Do you need a nice suit and a math brain to work in the insurance industry? WRONG.
Saturday, July 15, 2023, 12:43pm
The persistent gender gap in life insurance in New Zealand can be observed through two key indicators.
One is that women are significantly underrepresented in the advisory industry. According to the Financial Markets Authority (FMA), as of June 2021, women make up around 28% of New Zealand’s financial advisors.
The second, which may be at least partly the result of the first, is that in countries with overall underinsurance (according to the Financial Services Council study), women are significantly less covered. , they are 14 to 25 percent less insured for injuries than men. life insurance, income protection insurance, etc.
Gemma Vivian (pictured), General Manager of Advisor Engagement Distribution for Partners Life, knew nothing about insurance when she started working in the insurance space about 14 years ago.
“At that time, Naomi-san [Ballantyne] was one of the only female CEOs. The invitation list included about 15 women, as they are actually the only women in the industry when it comes to hosting events for women. When I joined her BDM team six years ago, she was the only two women, now she’s half women on a team of 15 people. ”
“But what I would like to see is more women, especially young women, in the field as insurance advisors because they have a big role to play in education and a big force for change. She points out that, according to anecdotes, about one-third of those receiving PartnersLife Income Security are women.
According to Vivant, a common misconception is that working in insurance requires a good suit and a mathematical mind.
“You are in the human resources industry, not the financial services industry. You are changing people’s lives. There will be more equal insurance protection.”
Vivian points out that insurance advisors have the flexibility to get the most out of their hard work. For example, women caring for young children have flexible hours and can be authentic in meetings (many of which are now online). Attract clients who are attracted to it.
“Dealing with rejection is also a big part of the job, as is the tenacity required to approach and seek connections with people who might be able to help. and a field in which the vocabulary of young girls whose place within it is shaped decisively at a young age by contemporary connections should be more comprehensive.”
The relatively low profile of women in the advisory sector no doubt undermines awareness of what insurance can do, even among policyholders. Her self-employed CPA, Raelene Reese, has extensively covered herself, her family, and her accounting practice over the years, and has spent the last 20 years working with her friends and industry-leading women. I have used the services of one of her advisors. Steph Wiki.
When switching from her previous advisor to Wiki, Reese said, “It was really reassuring to have an insurance representative who knew our family so well and was there to support us. I fell off my bike and pelvic floor. I broke my leg and told Steph about it.” “She was on crutches. She was like, ‘You can claim it. I didn’t even think about it.”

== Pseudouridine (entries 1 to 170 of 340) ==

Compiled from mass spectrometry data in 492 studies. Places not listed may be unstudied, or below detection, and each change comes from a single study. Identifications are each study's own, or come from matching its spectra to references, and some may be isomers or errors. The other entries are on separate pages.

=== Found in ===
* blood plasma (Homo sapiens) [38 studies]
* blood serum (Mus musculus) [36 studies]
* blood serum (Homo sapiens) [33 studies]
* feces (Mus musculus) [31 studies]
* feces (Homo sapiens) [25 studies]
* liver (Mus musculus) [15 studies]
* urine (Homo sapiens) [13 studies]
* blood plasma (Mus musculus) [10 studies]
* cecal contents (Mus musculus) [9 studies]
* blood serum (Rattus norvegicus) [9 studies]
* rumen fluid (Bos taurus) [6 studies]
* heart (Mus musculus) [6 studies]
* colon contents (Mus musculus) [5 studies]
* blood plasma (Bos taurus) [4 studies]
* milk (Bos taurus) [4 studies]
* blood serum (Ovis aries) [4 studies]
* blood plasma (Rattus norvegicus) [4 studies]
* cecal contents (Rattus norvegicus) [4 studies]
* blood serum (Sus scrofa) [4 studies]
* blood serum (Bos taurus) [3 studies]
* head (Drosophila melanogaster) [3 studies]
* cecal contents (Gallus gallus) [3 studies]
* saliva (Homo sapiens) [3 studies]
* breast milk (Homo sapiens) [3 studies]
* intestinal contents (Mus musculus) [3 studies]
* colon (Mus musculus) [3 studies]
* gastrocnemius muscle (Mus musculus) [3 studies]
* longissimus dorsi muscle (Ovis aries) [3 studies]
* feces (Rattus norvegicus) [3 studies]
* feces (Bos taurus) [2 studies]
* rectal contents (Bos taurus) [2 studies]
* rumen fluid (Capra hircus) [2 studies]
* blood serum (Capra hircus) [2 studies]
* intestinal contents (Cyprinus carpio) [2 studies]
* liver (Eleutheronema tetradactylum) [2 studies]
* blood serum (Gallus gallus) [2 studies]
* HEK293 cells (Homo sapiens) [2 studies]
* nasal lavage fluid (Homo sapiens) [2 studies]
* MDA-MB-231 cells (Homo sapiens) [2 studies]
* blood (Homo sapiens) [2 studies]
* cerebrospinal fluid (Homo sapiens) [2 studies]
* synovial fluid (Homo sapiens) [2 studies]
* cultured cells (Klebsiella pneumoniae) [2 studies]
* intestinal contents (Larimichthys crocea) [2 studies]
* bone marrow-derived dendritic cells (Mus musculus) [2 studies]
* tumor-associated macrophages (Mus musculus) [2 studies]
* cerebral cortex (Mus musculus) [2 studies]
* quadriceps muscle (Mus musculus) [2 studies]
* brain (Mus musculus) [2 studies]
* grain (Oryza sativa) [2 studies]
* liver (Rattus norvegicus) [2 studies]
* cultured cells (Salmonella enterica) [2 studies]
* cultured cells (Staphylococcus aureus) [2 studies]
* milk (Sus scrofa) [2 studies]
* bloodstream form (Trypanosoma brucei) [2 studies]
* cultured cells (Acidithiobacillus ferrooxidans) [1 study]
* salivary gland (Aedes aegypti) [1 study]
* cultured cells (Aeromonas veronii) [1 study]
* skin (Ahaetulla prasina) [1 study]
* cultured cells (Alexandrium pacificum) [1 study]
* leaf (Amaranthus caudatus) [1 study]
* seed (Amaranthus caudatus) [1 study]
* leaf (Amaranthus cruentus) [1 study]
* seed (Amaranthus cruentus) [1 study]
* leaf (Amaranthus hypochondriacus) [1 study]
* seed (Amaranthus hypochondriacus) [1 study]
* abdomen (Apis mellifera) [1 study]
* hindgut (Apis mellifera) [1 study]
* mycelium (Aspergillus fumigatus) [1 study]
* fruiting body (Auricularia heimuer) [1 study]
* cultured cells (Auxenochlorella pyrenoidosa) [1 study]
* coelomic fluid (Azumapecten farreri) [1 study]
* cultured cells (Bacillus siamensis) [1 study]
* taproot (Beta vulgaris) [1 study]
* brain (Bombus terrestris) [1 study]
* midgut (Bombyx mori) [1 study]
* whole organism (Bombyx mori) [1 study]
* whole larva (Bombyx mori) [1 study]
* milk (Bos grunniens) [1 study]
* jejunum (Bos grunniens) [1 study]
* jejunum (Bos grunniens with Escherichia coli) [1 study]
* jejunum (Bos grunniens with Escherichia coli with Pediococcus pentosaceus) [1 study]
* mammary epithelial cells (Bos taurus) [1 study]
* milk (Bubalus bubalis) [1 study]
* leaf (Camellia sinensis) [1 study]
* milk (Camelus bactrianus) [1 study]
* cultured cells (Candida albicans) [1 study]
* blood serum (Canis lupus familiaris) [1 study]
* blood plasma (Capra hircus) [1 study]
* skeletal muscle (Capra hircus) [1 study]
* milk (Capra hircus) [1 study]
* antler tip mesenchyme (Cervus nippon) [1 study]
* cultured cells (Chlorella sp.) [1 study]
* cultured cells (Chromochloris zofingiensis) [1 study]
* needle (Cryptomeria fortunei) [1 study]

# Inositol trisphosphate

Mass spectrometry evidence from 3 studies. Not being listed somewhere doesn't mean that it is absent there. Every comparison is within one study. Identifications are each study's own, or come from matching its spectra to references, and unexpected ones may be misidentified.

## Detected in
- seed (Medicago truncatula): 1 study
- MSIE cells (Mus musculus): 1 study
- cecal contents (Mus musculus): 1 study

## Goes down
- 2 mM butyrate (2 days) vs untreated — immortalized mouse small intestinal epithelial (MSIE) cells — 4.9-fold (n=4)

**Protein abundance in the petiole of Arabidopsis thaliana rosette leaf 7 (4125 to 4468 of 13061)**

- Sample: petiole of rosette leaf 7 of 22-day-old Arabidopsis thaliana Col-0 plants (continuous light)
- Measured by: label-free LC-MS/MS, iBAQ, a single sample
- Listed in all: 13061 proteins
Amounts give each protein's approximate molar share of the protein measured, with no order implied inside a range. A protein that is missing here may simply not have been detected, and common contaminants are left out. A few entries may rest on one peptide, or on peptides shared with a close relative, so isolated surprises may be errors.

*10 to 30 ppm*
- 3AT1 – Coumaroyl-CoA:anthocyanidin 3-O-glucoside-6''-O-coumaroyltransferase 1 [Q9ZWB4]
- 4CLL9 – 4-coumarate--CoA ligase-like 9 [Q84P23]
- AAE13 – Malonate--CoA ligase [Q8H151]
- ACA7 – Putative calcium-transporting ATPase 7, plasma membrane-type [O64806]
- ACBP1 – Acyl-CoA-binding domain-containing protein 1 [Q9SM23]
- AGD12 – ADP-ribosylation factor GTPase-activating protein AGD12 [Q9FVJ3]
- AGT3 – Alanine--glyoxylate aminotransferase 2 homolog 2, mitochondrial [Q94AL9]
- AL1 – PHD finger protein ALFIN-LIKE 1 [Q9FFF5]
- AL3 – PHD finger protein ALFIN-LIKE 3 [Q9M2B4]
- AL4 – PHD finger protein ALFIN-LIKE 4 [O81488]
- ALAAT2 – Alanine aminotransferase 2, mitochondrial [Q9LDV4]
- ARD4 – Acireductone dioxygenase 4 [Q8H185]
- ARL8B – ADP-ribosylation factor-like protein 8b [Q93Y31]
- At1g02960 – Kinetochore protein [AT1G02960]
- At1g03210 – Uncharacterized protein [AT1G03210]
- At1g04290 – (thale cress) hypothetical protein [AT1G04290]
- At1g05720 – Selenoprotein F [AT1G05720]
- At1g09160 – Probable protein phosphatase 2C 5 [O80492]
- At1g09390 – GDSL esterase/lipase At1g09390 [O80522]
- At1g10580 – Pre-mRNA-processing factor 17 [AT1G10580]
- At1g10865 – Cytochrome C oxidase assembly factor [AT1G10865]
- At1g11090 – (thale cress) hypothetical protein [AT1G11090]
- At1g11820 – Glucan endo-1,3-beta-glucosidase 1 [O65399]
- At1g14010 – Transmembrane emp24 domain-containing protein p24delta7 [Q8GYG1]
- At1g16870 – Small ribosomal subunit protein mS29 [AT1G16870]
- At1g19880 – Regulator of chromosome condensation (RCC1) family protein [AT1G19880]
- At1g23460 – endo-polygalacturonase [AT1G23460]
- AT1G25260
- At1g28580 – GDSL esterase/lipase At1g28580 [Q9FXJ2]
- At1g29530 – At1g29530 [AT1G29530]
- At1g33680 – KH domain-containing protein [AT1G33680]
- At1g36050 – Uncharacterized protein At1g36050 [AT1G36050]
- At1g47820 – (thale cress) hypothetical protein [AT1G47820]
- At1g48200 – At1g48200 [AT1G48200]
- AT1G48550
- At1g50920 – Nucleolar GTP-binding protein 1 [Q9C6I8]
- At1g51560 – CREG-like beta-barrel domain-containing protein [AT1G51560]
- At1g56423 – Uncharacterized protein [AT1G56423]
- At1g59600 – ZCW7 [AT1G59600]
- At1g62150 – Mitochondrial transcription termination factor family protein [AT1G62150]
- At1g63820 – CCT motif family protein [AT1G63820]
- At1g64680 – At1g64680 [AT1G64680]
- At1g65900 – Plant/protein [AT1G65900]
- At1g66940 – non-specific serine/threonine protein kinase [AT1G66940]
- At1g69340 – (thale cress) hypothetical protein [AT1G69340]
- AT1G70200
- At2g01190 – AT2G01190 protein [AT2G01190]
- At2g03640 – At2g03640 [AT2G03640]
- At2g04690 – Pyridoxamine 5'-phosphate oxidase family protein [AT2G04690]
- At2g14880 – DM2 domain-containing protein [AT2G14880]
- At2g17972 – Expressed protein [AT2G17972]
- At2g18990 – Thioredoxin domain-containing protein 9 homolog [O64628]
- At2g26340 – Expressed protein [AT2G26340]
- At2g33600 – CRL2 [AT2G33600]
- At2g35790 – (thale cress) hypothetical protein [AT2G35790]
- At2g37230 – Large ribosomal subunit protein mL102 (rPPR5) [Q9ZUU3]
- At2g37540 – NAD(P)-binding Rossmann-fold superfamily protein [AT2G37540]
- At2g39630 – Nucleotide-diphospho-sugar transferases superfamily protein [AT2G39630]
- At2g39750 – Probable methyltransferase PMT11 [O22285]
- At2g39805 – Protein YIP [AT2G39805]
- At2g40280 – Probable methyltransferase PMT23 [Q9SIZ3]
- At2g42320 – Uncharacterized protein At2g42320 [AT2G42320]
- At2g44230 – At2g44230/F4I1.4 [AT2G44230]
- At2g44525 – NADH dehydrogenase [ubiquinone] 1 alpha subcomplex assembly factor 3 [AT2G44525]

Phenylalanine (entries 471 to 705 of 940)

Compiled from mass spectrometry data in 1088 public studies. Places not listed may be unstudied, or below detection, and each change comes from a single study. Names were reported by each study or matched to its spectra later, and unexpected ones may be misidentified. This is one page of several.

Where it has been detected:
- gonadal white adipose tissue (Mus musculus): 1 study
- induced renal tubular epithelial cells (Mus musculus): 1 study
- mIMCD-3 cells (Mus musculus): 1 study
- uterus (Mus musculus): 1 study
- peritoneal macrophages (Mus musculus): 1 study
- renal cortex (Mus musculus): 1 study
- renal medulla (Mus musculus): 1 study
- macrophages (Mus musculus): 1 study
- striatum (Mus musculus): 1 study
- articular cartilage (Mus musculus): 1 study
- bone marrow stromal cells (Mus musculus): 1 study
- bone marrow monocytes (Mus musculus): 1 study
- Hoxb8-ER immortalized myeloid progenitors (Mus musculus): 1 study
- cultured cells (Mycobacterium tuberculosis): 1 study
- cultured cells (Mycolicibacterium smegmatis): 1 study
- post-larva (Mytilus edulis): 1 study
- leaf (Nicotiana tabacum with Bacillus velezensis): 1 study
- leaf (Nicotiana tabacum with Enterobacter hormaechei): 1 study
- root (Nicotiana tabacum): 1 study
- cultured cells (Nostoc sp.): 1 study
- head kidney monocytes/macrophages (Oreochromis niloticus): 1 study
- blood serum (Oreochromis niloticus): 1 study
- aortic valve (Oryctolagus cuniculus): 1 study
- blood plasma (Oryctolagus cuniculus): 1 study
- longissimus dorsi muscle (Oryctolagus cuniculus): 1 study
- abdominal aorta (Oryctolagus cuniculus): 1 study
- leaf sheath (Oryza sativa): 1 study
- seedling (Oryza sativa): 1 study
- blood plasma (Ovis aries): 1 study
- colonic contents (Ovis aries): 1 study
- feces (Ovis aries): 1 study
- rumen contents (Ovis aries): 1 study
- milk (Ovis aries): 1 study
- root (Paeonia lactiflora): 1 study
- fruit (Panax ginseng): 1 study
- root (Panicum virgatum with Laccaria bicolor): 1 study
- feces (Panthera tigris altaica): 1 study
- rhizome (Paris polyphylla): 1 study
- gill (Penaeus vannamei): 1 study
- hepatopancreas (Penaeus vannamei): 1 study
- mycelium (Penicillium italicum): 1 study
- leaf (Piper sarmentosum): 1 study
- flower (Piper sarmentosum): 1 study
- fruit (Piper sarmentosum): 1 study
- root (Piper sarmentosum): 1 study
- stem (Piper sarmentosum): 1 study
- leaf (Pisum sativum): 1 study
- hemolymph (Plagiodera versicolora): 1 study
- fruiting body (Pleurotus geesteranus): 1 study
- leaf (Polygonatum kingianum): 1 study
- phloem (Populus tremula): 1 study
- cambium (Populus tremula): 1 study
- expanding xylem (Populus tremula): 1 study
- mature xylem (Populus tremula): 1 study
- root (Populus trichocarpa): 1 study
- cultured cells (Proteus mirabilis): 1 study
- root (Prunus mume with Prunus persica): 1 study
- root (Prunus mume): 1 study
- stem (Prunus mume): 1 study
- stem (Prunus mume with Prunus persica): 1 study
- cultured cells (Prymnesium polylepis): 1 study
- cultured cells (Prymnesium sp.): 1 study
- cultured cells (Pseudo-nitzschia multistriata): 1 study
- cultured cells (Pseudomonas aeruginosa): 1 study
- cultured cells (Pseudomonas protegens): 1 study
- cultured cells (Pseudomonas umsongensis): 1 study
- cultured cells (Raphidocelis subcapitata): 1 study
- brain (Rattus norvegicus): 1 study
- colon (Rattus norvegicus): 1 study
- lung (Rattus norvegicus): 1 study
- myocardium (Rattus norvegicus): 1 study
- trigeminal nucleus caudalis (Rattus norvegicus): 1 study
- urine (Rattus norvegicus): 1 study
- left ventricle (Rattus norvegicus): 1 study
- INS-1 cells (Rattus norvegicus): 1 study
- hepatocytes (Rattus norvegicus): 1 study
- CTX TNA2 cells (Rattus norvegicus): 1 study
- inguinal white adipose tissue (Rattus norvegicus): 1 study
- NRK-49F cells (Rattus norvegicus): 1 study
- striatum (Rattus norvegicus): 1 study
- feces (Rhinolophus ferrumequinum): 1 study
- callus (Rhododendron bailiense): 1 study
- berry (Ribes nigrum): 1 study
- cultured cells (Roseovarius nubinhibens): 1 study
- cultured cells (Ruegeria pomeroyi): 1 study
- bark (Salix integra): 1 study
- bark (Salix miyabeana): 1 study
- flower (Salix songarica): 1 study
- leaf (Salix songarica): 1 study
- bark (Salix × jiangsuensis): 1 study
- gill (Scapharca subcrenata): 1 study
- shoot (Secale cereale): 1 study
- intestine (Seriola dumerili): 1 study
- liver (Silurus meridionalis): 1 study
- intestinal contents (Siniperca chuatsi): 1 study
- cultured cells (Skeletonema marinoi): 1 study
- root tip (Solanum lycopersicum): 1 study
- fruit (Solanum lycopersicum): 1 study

Due to her professional background, the procedure for filing an insurance claim was not difficult, but the strength of the relationship between Ms. Reese, who mentioned that she had been involved in an accident in casual chat, and her advisor, helped her to file an insurance claim. It tells us that it was a necessary trigger for
Reese has ideas on how to improve New Zealand’s dire statistics on personal insurance. “I think people who start a job and join KiwiSaver should also buy insurance. I don’t understand.” If the risk of injury is very high, use a trauma cover. ”
Sheryl Bowie, Director and Executive Coach of Mind Coach, also works with Steph Wiki, having previously hired another advisor, but given her experience, credibility and rapport. He said he chose her. Regarding her specific advice for issues she was unaware of, Bowie said:
“Steph has done a great job of finding ways to get more compensation for pre-existing conditions that no longer exist and risk factors that in my opinion are really unfair to be punished. I was.
“I feel strongly that there is a need to add more financial literacy to the school curriculum, especially for girls and young women, as financial literacy and knowledge will enable them to have more choices later in life. I need to be able to have it.”
What can the industry, and wider society, do about this gender gap across wages, insurance and even kiwi saver inequality? Data collected by the Retirement Commission Te Ara Ahunga Ora show that women’s average balance is 20 percent lower than their average balance. Man?
Getting more women on board and providing guidance to like-minded people is the first step.
The PartnersLife team believes that closing the gender pay gap and properly calculating the value of all work women do, both inside and outside the home, will lead to more equitable insurance outcomes. . The disparity in benefits between men and women is partly due to the fact that men earn more on average than women, and have a higher replacement income if they die or are unable to work.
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https://www.goodreturns.co.nz/article/976521990/why-we-need-more-female-advisers.html?utm_source=GR&utm_medium=rss&utm_campaign=Why+we+need+more+female+advisers Why We Need More Female Advisors